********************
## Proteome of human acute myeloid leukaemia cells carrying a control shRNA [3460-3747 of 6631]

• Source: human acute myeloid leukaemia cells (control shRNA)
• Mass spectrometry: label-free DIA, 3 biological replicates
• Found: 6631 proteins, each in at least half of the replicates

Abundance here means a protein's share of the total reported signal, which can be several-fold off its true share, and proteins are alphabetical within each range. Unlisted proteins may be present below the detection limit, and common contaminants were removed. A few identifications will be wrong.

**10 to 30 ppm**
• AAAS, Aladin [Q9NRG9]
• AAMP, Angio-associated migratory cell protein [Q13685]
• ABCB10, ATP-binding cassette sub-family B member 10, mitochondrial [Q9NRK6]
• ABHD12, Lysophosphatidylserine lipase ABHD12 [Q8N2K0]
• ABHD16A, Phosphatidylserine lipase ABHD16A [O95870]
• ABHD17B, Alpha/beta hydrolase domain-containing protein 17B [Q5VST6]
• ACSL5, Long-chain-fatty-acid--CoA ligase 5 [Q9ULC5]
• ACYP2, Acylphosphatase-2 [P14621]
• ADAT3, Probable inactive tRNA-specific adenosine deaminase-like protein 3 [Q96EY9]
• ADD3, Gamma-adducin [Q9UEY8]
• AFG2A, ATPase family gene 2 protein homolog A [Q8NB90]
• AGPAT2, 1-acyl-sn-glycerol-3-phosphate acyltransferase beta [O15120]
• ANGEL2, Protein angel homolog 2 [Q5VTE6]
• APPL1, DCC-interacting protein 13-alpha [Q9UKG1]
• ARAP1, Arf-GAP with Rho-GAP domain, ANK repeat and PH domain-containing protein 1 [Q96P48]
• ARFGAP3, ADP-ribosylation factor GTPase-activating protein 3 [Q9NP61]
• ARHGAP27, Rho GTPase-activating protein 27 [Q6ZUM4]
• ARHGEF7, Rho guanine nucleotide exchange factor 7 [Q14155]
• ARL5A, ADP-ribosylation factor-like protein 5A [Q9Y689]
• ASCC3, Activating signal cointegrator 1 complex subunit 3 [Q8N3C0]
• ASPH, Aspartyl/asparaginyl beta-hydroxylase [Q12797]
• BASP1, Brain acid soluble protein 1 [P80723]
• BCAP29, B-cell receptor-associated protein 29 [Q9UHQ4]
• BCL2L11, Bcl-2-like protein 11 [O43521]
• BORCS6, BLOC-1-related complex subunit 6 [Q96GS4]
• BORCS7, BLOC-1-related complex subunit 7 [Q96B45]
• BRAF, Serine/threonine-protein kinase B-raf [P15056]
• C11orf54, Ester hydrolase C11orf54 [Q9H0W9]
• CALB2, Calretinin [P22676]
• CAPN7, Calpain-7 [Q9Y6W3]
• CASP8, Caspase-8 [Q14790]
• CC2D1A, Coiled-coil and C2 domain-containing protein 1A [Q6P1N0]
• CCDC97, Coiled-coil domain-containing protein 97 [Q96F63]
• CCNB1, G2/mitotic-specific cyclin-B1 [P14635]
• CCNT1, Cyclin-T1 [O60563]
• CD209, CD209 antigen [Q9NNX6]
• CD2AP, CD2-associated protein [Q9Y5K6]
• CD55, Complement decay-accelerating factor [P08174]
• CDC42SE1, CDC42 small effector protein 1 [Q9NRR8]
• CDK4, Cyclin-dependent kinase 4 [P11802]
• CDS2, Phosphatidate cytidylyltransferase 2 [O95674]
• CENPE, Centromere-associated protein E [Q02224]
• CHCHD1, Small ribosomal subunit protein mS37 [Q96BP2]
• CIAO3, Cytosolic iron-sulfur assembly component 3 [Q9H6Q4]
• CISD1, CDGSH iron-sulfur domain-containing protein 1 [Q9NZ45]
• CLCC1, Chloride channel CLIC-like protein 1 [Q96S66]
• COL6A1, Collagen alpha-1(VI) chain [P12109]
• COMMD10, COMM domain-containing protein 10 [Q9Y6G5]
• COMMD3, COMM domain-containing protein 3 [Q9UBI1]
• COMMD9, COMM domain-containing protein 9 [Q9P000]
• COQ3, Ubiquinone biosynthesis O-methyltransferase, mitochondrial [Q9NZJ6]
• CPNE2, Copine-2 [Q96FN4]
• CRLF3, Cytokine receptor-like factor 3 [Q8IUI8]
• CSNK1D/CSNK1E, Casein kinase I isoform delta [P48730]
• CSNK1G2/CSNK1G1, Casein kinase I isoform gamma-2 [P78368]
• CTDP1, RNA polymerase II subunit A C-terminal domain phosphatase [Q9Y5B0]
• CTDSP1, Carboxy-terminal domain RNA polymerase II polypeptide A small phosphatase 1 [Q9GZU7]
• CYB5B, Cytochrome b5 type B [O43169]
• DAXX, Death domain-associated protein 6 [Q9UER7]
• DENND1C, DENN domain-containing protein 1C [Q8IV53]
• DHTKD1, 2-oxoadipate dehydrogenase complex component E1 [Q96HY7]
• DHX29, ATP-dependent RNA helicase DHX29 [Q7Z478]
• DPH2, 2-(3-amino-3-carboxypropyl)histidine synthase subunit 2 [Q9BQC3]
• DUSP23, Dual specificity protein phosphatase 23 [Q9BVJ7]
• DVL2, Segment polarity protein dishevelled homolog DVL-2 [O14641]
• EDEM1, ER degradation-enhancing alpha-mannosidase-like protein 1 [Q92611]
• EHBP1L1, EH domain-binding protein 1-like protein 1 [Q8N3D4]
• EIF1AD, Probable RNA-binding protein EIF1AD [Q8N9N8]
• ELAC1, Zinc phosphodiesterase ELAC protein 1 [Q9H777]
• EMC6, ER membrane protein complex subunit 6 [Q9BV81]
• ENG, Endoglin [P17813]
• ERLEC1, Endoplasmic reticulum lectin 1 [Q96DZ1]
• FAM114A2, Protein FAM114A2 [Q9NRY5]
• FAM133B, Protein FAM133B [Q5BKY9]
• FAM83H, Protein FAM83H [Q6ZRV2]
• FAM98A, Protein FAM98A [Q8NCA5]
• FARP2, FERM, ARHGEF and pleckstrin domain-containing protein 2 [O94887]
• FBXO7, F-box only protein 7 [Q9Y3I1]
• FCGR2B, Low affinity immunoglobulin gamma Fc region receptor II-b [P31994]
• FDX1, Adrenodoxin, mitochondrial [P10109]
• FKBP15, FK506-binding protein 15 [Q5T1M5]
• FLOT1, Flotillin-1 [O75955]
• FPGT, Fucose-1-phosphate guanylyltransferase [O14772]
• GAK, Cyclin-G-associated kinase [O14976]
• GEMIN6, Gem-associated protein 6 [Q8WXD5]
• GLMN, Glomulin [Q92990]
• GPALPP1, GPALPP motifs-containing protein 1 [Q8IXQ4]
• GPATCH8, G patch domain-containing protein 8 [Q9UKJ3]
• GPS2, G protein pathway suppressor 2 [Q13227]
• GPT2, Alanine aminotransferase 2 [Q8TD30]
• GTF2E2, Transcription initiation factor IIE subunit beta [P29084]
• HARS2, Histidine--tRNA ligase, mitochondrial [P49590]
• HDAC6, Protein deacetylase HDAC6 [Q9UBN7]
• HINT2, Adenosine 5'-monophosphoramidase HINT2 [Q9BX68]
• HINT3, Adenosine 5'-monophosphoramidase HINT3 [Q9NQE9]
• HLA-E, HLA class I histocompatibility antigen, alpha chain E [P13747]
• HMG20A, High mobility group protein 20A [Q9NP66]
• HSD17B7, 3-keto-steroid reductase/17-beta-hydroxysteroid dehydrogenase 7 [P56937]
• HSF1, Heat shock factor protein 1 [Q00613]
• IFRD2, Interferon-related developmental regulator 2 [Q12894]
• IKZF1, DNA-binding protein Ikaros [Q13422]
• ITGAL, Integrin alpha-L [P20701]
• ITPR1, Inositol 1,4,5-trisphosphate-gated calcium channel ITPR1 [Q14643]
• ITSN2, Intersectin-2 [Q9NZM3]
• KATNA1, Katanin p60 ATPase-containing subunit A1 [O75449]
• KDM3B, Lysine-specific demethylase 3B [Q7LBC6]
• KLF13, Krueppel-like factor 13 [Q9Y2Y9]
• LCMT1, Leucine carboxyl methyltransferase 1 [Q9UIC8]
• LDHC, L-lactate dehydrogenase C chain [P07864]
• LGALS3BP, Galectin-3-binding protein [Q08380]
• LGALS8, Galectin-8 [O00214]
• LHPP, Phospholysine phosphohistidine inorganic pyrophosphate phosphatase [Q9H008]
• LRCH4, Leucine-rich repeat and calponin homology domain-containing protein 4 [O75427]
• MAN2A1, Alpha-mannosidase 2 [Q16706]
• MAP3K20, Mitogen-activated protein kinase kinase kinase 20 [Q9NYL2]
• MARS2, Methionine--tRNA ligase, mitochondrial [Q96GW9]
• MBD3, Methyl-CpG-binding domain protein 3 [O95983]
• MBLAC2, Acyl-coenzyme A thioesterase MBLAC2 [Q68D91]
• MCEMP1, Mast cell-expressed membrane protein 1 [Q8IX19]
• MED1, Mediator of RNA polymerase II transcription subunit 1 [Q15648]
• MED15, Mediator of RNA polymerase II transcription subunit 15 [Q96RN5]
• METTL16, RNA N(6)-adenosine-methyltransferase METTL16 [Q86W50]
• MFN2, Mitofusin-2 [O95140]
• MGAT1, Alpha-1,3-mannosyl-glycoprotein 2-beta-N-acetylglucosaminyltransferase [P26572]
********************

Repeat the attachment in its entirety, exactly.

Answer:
## Proteome of human acute myeloid leukaemia cells carrying a control shRNA [3460-3747 of 6631]

• Source: human acute myeloid leukaemia cells (control shRNA)
• Mass spectrometry: label-free DIA, 3 biological replicates
• Found: 6631 proteins, each in at least half of the replicates

Abundance here means a protein's share of the total reported signal, which can be several-fold off its true share, and proteins are alphabetical within each range. Unlisted proteins may be present below the detection limit, and common contaminants were removed. A few identifications will be wrong.

**10 to 30 ppm**
• AAAS, Aladin [Q9NRG9]
• AAMP, Angio-associated migratory cell protein [Q13685]
• ABCB10, ATP-binding cassette sub-family B member 10, mitochondrial [Q9NRK6]
• ABHD12, Lysophosphatidylserine lipase ABHD12 [Q8N2K0]
• ABHD16A, Phosphatidylserine lipase ABHD16A [O95870]
• ABHD17B, Alpha/beta hydrolase domain-containing protein 17B [Q5VST6]
• ACSL5, Long-chain-fatty-acid--CoA ligase 5 [Q9ULC5]
• ACYP2, Acylphosphatase-2 [P14621]
• ADAT3, Probable inactive tRNA-specific adenosine deaminase-like protein 3 [Q96EY9]
• ADD3, Gamma-adducin [Q9UEY8]
• AFG2A, ATPase family gene 2 protein homolog A [Q8NB90]
• AGPAT2, 1-acyl-sn-glycerol-3-phosphate acyltransferase beta [O15120]
• ANGEL2, Protein angel homolog 2 [Q5VTE6]
• APPL1, DCC-interacting protein 13-alpha [Q9UKG1]
• ARAP1, Arf-GAP with Rho-GAP domain, ANK repeat and PH domain-containing protein 1 [Q96P48]
• ARFGAP3, ADP-ribosylation factor GTPase-activating protein 3 [Q9NP61]
• ARHGAP27, Rho GTPase-activating protein 27 [Q6ZUM4]
• ARHGEF7, Rho guanine nucleotide exchange factor 7 [Q14155]
• ARL5A, ADP-ribosylation factor-like protein 5A [Q9Y689]
• ASCC3, Activating signal cointegrator 1 complex subunit 3 [Q8N3C0]
• ASPH, Aspartyl/asparaginyl beta-hydroxylase [Q12797]
• BASP1, Brain acid soluble protein 1 [P80723]
• BCAP29, B-cell receptor-associated protein 29 [Q9UHQ4]
• BCL2L11, Bcl-2-like protein 11 [O43521]
• BORCS6, BLOC-1-related complex subunit 6 [Q96GS4]
• BORCS7, BLOC-1-related complex subunit 7 [Q96B45]
• BRAF, Serine/threonine-protein kinase B-raf [P15056]
• C11orf54, Ester hydrolase C11orf54 [Q9H0W9]
• CALB2, Calretinin [P22676]
• CAPN7, Calpain-7 [Q9Y6W3]
• CASP8, Caspase-8 [Q14790]
• CC2D1A, Coiled-coil and C2 domain-containing protein 1A [Q6P1N0]
• CCDC97, Coiled-coil domain-containing protein 97 [Q96F63]
• CCNB1, G2/mitotic-specific cyclin-B1 [P14635]
• CCNT1, Cyclin-T1 [O60563]
• CD209, CD209 antigen [Q9NNX6]
• CD2AP, CD2-associated protein [Q9Y5K6]
• CD55, Complement decay-accelerating factor [P08174]
• CDC42SE1, CDC42 small effector protein 1 [Q9NRR8]
• CDK4, Cyclin-dependent kinase 4 [P11802]
• CDS2, Phosphatidate cytidylyltransferase 2 [O95674]
• CENPE, Centromere-associated protein E [Q02224]
• CHCHD1, Small ribosomal subunit protein mS37 [Q96BP2]
• CIAO3, Cytosolic iron-sulfur assembly component 3 [Q9H6Q4]
• CISD1, CDGSH iron-sulfur domain-containing protein 1 [Q9NZ45]
• CLCC1, Chloride channel CLIC-like protein 1 [Q96S66]
• COL6A1, Collagen alpha-1(VI) chain [P12109]
• COMMD10, COMM domain-containing protein 10 [Q9Y6G5]
• COMMD3, COMM domain-containing protein 3 [Q9UBI1]
• COMMD9, COMM domain-containing protein 9 [Q9P000]
• COQ3, Ubiquinone biosynthesis O-methyltransferase, mitochondrial [Q9NZJ6]
• CPNE2, Copine-2 [Q96FN4]
• CRLF3, Cytokine receptor-like factor 3 [Q8IUI8]
• CSNK1D/CSNK1E, Casein kinase I isoform delta [P48730]
• CSNK1G2/CSNK1G1, Casein kinase I isoform gamma-2 [P78368]
• CTDP1, RNA polymerase II subunit A C-terminal domain phosphatase [Q9Y5B0]
• CTDSP1, Carboxy-terminal domain RNA polymerase II polypeptide A small phosphatase 1 [Q9GZU7]
• CYB5B, Cytochrome b5 type B [O43169]
• DAXX, Death domain-associated protein 6 [Q9UER7]
• DENND1C, DENN domain-containing protein 1C [Q8IV53]
• DHTKD1, 2-oxoadipate dehydrogenase complex component E1 [Q96HY7]
• DHX29, ATP-dependent RNA helicase DHX29 [Q7Z478]
• DPH2, 2-(3-amino-3-carboxypropyl)histidine synthase subunit 2 [Q9BQC3]
• DUSP23, Dual specificity protein phosphatase 23 [Q9BVJ7]
• DVL2, Segment polarity protein dishevelled homolog DVL-2 [O14641]
• EDEM1, ER degradation-enhancing alpha-mannosidase-like protein 1 [Q92611]
• EHBP1L1, EH domain-binding protein 1-like protein 1 [Q8N3D4]
• EIF1AD, Probable RNA-binding protein EIF1AD [Q8N9N8]
• ELAC1, Zinc phosphodiesterase ELAC protein 1 [Q9H777]
• EMC6, ER membrane protein complex subunit 6 [Q9BV81]
• ENG, Endoglin [P17813]
• ERLEC1, Endoplasmic reticulum lectin 1 [Q96DZ1]
• FAM114A2, Protein FAM114A2 [Q9NRY5]
• FAM133B, Protein FAM133B [Q5BKY9]
• FAM83H, Protein FAM83H [Q6ZRV2]
• FAM98A, Protein FAM98A [Q8NCA5]
• FARP2, FERM, ARHGEF and pleckstrin domain-containing protein 2 [O94887]
• FBXO7, F-box only protein 7 [Q9Y3I1]
• FCGR2B, Low affinity immunoglobulin gamma Fc region receptor II-b [P31994]
• FDX1, Adrenodoxin, mitochondrial [P10109]
• FKBP15, FK506-binding protein 15 [Q5T1M5]
• FLOT1, Flotillin-1 [O75955]
• FPGT, Fucose-1-phosphate guanylyltransferase [O14772]
• GAK, Cyclin-G-associated kinase [O14976]
• GEMIN6, Gem-associated protein 6 [Q8WXD5]
• GLMN, Glomulin [Q92990]
• GPALPP1, GPALPP motifs-containing protein 1 [Q8IXQ4]
• GPATCH8, G patch domain-containing protein 8 [Q9UKJ3]
• GPS2, G protein pathway suppressor 2 [Q13227]
• GPT2, Alanine aminotransferase 2 [Q8TD30]
• GTF2E2, Transcription initiation factor IIE subunit beta [P29084]
• HARS2, Histidine--tRNA ligase, mitochondrial [P49590]
• HDAC6, Protein deacetylase HDAC6 [Q9UBN7]
• HINT2, Adenosine 5'-monophosphoramidase HINT2 [Q9BX68]
• HINT3, Adenosine 5'-monophosphoramidase HINT3 [Q9NQE9]
• HLA-E, HLA class I histocompatibility antigen, alpha chain E [P13747]
• HMG20A, High mobility group protein 20A [Q9NP66]
• HSD17B7, 3-keto-steroid reductase/17-beta-hydroxysteroid dehydrogenase 7 [P56937]
• HSF1, Heat shock factor protein 1 [Q00613]
• IFRD2, Interferon-related developmental regulator 2 [Q12894]
• IKZF1, DNA-binding protein Ikaros [Q13422]
• ITGAL, Integrin alpha-L [P20701]
• ITPR1, Inositol 1,4,5-trisphosphate-gated calcium channel ITPR1 [Q14643]
• ITSN2, Intersectin-2 [Q9NZM3]
• KATNA1, Katanin p60 ATPase-containing subunit A1 [O75449]
• KDM3B, Lysine-specific demethylase 3B [Q7LBC6]
• KLF13, Krueppel-like factor 13 [Q9Y2Y9]
• LCMT1, Leucine carboxyl methyltransferase 1 [Q9UIC8]
• LDHC, L-lactate dehydrogenase C chain [P07864]
• LGALS3BP, Galectin-3-binding protein [Q08380]
• LGALS8, Galectin-8 [O00214]
• LHPP, Phospholysine phosphohistidine inorganic pyrophosphate phosphatase [Q9H008]
• LRCH4, Leucine-rich repeat and calponin homology domain-containing protein 4 [O75427]
• MAN2A1, Alpha-mannosidase 2 [Q16706]
• MAP3K20, Mitogen-activated protein kinase kinase kinase 20 [Q9NYL2]
• MARS2, Methionine--tRNA ligase, mitochondrial [Q96GW9]
• MBD3, Methyl-CpG-binding domain protein 3 [O95983]
• MBLAC2, Acyl-coenzyme A thioesterase MBLAC2 [Q68D91]
• MCEMP1, Mast cell-expressed membrane protein 1 [Q8IX19]
• MED1, Mediator of RNA polymerase II transcription subunit 1 [Q15648]
• MED15, Mediator of RNA polymerase II transcription subunit 15 [Q96RN5]
• METTL16, RNA N(6)-adenosine-methyltransferase METTL16 [Q86W50]
• MFN2, Mitofusin-2 [O95140]
• MGAT1, Alpha-1,3-mannosyl-glycoprotein 2-beta-N-acetylglucosaminyltransferase [P26572]